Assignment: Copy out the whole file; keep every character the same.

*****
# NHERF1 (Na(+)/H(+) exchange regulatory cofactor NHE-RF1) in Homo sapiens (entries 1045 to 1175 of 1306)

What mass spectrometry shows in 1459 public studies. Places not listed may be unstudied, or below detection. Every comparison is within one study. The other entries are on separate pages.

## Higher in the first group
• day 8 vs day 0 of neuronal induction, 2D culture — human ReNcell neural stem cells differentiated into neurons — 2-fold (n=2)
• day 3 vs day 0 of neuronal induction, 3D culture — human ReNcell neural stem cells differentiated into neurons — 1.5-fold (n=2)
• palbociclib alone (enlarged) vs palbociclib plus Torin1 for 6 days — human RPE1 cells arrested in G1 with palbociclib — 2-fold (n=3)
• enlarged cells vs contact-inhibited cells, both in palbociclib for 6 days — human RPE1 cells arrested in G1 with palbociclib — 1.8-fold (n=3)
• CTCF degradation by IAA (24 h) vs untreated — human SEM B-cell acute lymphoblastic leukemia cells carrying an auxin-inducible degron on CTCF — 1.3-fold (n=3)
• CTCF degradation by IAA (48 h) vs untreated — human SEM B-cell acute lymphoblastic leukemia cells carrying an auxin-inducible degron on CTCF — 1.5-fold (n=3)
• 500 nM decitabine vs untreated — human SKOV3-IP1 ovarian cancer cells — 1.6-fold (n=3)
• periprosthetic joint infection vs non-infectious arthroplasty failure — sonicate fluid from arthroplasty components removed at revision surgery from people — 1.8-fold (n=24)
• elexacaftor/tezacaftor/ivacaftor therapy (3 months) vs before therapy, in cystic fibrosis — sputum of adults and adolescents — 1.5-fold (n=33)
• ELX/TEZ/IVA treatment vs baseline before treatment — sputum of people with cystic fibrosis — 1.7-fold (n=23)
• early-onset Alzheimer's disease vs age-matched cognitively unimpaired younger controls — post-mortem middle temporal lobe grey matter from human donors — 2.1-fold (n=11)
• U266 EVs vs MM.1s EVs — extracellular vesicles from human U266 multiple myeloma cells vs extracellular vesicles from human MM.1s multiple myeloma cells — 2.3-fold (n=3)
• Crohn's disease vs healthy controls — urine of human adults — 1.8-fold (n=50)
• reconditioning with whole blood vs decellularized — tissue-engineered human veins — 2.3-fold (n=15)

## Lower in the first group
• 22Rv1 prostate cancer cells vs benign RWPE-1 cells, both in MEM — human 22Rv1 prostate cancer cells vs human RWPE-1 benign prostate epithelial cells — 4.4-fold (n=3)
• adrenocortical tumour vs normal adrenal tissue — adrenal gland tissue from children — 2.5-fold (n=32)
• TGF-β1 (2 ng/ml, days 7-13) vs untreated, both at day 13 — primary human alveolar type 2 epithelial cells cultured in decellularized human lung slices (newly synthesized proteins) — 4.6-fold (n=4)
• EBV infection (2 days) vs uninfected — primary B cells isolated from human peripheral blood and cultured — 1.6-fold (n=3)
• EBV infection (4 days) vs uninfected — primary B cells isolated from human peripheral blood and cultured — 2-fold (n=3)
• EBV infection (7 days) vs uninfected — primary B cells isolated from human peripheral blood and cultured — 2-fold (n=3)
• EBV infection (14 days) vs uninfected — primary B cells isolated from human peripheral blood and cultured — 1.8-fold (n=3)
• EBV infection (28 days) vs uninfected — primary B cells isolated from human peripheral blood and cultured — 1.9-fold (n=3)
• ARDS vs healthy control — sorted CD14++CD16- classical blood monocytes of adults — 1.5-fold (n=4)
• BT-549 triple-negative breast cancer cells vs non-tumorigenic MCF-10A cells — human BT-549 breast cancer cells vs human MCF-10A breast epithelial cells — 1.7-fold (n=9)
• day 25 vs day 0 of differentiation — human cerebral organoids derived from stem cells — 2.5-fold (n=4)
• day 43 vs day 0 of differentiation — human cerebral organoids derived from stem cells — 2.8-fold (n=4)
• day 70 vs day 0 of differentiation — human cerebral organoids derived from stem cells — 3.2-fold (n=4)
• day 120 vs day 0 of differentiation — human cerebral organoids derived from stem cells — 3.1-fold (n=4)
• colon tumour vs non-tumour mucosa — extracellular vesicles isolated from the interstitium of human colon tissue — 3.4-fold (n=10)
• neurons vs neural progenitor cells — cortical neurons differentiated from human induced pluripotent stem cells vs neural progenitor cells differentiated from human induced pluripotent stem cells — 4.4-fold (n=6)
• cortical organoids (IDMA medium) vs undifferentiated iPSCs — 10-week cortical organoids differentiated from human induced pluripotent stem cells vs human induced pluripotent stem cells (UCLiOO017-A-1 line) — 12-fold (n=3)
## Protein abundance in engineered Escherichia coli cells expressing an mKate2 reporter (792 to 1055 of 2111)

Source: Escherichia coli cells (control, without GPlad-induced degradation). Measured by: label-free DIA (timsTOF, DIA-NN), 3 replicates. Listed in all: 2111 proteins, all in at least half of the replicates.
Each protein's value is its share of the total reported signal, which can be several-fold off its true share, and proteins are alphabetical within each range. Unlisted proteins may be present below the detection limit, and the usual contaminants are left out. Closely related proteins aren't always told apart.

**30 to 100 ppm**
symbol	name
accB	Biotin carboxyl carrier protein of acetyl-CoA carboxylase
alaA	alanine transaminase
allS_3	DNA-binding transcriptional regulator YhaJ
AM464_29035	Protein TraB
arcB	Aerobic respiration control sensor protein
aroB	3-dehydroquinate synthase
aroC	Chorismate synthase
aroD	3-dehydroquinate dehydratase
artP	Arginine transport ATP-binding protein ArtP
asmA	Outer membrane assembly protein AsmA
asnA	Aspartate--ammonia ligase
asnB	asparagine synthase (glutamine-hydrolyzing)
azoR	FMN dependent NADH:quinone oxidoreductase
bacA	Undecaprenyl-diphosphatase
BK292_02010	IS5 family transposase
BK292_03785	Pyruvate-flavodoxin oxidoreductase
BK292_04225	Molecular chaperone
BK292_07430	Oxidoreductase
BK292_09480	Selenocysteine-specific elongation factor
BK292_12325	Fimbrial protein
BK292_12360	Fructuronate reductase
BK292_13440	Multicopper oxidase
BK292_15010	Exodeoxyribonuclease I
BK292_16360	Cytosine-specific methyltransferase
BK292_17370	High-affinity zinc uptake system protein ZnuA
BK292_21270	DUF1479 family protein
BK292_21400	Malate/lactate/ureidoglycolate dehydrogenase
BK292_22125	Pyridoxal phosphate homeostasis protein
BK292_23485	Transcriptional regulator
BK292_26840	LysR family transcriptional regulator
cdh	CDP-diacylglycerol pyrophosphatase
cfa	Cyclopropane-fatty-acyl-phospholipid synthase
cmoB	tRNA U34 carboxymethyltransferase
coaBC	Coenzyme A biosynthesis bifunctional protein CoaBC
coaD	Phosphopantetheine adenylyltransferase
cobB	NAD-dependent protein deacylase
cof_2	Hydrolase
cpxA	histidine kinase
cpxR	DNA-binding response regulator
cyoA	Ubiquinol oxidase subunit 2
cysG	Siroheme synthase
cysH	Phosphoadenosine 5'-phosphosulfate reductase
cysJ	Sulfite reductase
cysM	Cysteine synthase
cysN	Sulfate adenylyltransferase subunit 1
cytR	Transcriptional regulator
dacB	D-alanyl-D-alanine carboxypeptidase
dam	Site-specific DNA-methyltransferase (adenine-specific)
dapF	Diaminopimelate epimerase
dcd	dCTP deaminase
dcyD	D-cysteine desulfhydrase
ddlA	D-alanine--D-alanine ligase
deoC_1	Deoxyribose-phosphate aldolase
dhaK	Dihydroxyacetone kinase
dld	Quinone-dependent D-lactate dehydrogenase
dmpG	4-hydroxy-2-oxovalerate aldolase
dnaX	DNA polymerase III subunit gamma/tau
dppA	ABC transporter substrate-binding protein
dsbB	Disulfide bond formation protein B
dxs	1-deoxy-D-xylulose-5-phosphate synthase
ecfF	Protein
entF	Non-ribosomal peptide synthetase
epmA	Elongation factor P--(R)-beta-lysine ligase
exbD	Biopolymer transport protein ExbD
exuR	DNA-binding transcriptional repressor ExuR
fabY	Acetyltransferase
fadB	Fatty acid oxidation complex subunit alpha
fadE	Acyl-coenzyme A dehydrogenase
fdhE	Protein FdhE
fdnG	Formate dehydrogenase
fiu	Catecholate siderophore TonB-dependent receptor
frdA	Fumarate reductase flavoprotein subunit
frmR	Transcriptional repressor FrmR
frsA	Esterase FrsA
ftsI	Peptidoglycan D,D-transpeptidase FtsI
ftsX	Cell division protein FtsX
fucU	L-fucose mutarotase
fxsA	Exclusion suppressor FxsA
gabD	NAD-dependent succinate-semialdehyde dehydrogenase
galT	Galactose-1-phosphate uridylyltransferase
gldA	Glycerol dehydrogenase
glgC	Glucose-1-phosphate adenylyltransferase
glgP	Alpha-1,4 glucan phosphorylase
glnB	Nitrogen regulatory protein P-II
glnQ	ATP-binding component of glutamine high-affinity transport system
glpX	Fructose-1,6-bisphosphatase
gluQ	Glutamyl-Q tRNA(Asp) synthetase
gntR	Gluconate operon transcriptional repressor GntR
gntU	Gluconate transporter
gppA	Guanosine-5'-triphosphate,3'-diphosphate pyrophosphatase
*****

# NHERF1 (Na(+)/H(+) exchange regulatory cofactor NHE-RF1) in Homo sapiens (entries 1045 to 1175 of 1306)

What mass spectrometry shows in 1459 public studies. Places not listed may be unstudied, or below detection. Every comparison is within one study. The other entries are on separate pages.

## Higher in the first group
• day 8 vs day 0 of neuronal induction, 2D culture — human ReNcell neural stem cells differentiated into neurons — 2-fold (n=2)
• day 3 vs day 0 of neuronal induction, 3D culture — human ReNcell neural stem cells differentiated into neurons — 1.5-fold (n=2)
• palbociclib alone (enlarged) vs palbociclib plus Torin1 for 6 days — human RPE1 cells arrested in G1 with palbociclib — 2-fold (n=3)
• enlarged cells vs contact-inhibited cells, both in palbociclib for 6 days — human RPE1 cells arrested in G1 with palbociclib — 1.8-fold (n=3)
• CTCF degradation by IAA (24 h) vs untreated — human SEM B-cell acute lymphoblastic leukemia cells carrying an auxin-inducible degron on CTCF — 1.3-fold (n=3)
• CTCF degradation by IAA (48 h) vs untreated — human SEM B-cell acute lymphoblastic leukemia cells carrying an auxin-inducible degron on CTCF — 1.5-fold (n=3)
• 500 nM decitabine vs untreated — human SKOV3-IP1 ovarian cancer cells — 1.6-fold (n=3)
• periprosthetic joint infection vs non-infectious arthroplasty failure — sonicate fluid from arthroplasty components removed at revision surgery from people — 1.8-fold (n=24)
• elexacaftor/tezacaftor/ivacaftor therapy (3 months) vs before therapy, in cystic fibrosis — sputum of adults and adolescents — 1.5-fold (n=33)
• ELX/TEZ/IVA treatment vs baseline before treatment — sputum of people with cystic fibrosis — 1.7-fold (n=23)
• early-onset Alzheimer's disease vs age-matched cognitively unimpaired younger controls — post-mortem middle temporal lobe grey matter from human donors — 2.1-fold (n=11)
• U266 EVs vs MM.1s EVs — extracellular vesicles from human U266 multiple myeloma cells vs extracellular vesicles from human MM.1s multiple myeloma cells — 2.3-fold (n=3)
• Crohn's disease vs healthy controls — urine of human adults — 1.8-fold (n=50)
• reconditioning with whole blood vs decellularized — tissue-engineered human veins — 2.3-fold (n=15)

## Lower in the first group
• 22Rv1 prostate cancer cells vs benign RWPE-1 cells, both in MEM — human 22Rv1 prostate cancer cells vs human RWPE-1 benign prostate epithelial cells — 4.4-fold (n=3)
• adrenocortical tumour vs normal adrenal tissue — adrenal gland tissue from children — 2.5-fold (n=32)
• TGF-β1 (2 ng/ml, days 7-13) vs untreated, both at day 13 — primary human alveolar type 2 epithelial cells cultured in decellularized human lung slices (newly synthesized proteins) — 4.6-fold (n=4)
• EBV infection (2 days) vs uninfected — primary B cells isolated from human peripheral blood and cultured — 1.6-fold (n=3)
• EBV infection (4 days) vs uninfected — primary B cells isolated from human peripheral blood and cultured — 2-fold (n=3)
• EBV infection (7 days) vs uninfected — primary B cells isolated from human peripheral blood and cultured — 2-fold (n=3)
• EBV infection (14 days) vs uninfected — primary B cells isolated from human peripheral blood and cultured — 1.8-fold (n=3)
• EBV infection (28 days) vs uninfected — primary B cells isolated from human peripheral blood and cultured — 1.9-fold (n=3)
• ARDS vs healthy control — sorted CD14++CD16- classical blood monocytes of adults — 1.5-fold (n=4)
• BT-549 triple-negative breast cancer cells vs non-tumorigenic MCF-10A cells — human BT-549 breast cancer cells vs human MCF-10A breast epithelial cells — 1.7-fold (n=9)
• day 25 vs day 0 of differentiation — human cerebral organoids derived from stem cells — 2.5-fold (n=4)
• day 43 vs day 0 of differentiation — human cerebral organoids derived from stem cells — 2.8-fold (n=4)
• day 70 vs day 0 of differentiation — human cerebral organoids derived from stem cells — 3.2-fold (n=4)
• day 120 vs day 0 of differentiation — human cerebral organoids derived from stem cells — 3.1-fold (n=4)
• colon tumour vs non-tumour mucosa — extracellular vesicles isolated from the interstitium of human colon tissue — 3.4-fold (n=10)
• neurons vs neural progenitor cells — cortical neurons differentiated from human induced pluripotent stem cells vs neural progenitor cells differentiated from human induced pluripotent stem cells — 4.4-fold (n=6)
• cortical organoids (IDMA medium) vs undifferentiated iPSCs — 10-week cortical organoids differentiated from human induced pluripotent stem cells vs human induced pluripotent stem cells (UCLiOO017-A-1 line) — 12-fold (n=3)
## Protein abundance in engineered Escherichia coli cells expressing an mKate2 reporter (792 to 1055 of 2111)

Source: Escherichia coli cells (control, without GPlad-induced degradation). Measured by: label-free DIA (timsTOF, DIA-NN), 3 replicates. Listed in all: 2111 proteins, all in at least half of the replicates.
Each protein's value is its share of the total reported signal, which can be several-fold off its true share, and proteins are alphabetical within each range. Unlisted proteins may be present below the detection limit, and the usual contaminants are left out. Closely related proteins aren't always told apart.

**30 to 100 ppm**
symbol	name
accB	Biotin carboxyl carrier protein of acetyl-CoA carboxylase
alaA	alanine transaminase
allS_3	DNA-binding transcriptional regulator YhaJ
AM464_29035	Protein TraB
arcB	Aerobic respiration control sensor protein
aroB	3-dehydroquinate synthase
aroC	Chorismate synthase
aroD	3-dehydroquinate dehydratase
artP	Arginine transport ATP-binding protein ArtP
asmA	Outer membrane assembly protein AsmA
asnA	Aspartate--ammonia ligase
asnB	asparagine synthase (glutamine-hydrolyzing)
azoR	FMN dependent NADH:quinone oxidoreductase
bacA	Undecaprenyl-diphosphatase
BK292_02010	IS5 family transposase
BK292_03785	Pyruvate-flavodoxin oxidoreductase
BK292_04225	Molecular chaperone
BK292_07430	Oxidoreductase
BK292_09480	Selenocysteine-specific elongation factor
BK292_12325	Fimbrial protein
BK292_12360	Fructuronate reductase
BK292_13440	Multicopper oxidase
BK292_15010	Exodeoxyribonuclease I
BK292_16360	Cytosine-specific methyltransferase
BK292_17370	High-affinity zinc uptake system protein ZnuA
BK292_21270	DUF1479 family protein
BK292_21400	Malate/lactate/ureidoglycolate dehydrogenase
BK292_22125	Pyridoxal phosphate homeostasis protein
BK292_23485	Transcriptional regulator
BK292_26840	LysR family transcriptional regulator
cdh	CDP-diacylglycerol pyrophosphatase
cfa	Cyclopropane-fatty-acyl-phospholipid synthase
cmoB	tRNA U34 carboxymethyltransferase
coaBC	Coenzyme A biosynthesis bifunctional protein CoaBC
coaD	Phosphopantetheine adenylyltransferase
cobB	NAD-dependent protein deacylase
cof_2	Hydrolase
cpxA	histidine kinase
cpxR	DNA-binding response regulator
cyoA	Ubiquinol oxidase subunit 2
cysG	Siroheme synthase
cysH	Phosphoadenosine 5'-phosphosulfate reductase
cysJ	Sulfite reductase
cysM	Cysteine synthase
cysN	Sulfate adenylyltransferase subunit 1
cytR	Transcriptional regulator
dacB	D-alanyl-D-alanine carboxypeptidase
dam	Site-specific DNA-methyltransferase (adenine-specific)
dapF	Diaminopimelate epimerase
dcd	dCTP deaminase
dcyD	D-cysteine desulfhydrase
ddlA	D-alanine--D-alanine ligase
deoC_1	Deoxyribose-phosphate aldolase
dhaK	Dihydroxyacetone kinase
dld	Quinone-dependent D-lactate dehydrogenase
dmpG	4-hydroxy-2-oxovalerate aldolase
dnaX	DNA polymerase III subunit gamma/tau
dppA	ABC transporter substrate-binding protein
dsbB	Disulfide bond formation protein B
dxs	1-deoxy-D-xylulose-5-phosphate synthase
ecfF	Protein
entF	Non-ribosomal peptide synthetase
epmA	Elongation factor P--(R)-beta-lysine ligase
exbD	Biopolymer transport protein ExbD
exuR	DNA-binding transcriptional repressor ExuR
fabY	Acetyltransferase
fadB	Fatty acid oxidation complex subunit alpha
fadE	Acyl-coenzyme A dehydrogenase
fdhE	Protein FdhE
fdnG	Formate dehydrogenase
fiu	Catecholate siderophore TonB-dependent receptor
frdA	Fumarate reductase flavoprotein subunit
frmR	Transcriptional repressor FrmR
frsA	Esterase FrsA
ftsI	Peptidoglycan D,D-transpeptidase FtsI
ftsX	Cell division protein FtsX
fucU	L-fucose mutarotase
fxsA	Exclusion suppressor FxsA
gabD	NAD-dependent succinate-semialdehyde dehydrogenase
galT	Galactose-1-phosphate uridylyltransferase
gldA	Glycerol dehydrogenase
glgC	Glucose-1-phosphate adenylyltransferase
glgP	Alpha-1,4 glucan phosphorylase
glnB	Nitrogen regulatory protein P-II
glnQ	ATP-binding component of glutamine high-affinity transport system
glpX	Fructose-1,6-bisphosphatase
gluQ	Glutamyl-Q tRNA(Asp) synthetase
gntR	Gluconate operon transcriptional repressor GntR
gntU	Gluconate transporter
gppA	Guanosine-5'-triphosphate,3'-diphosphate pyrophosphatase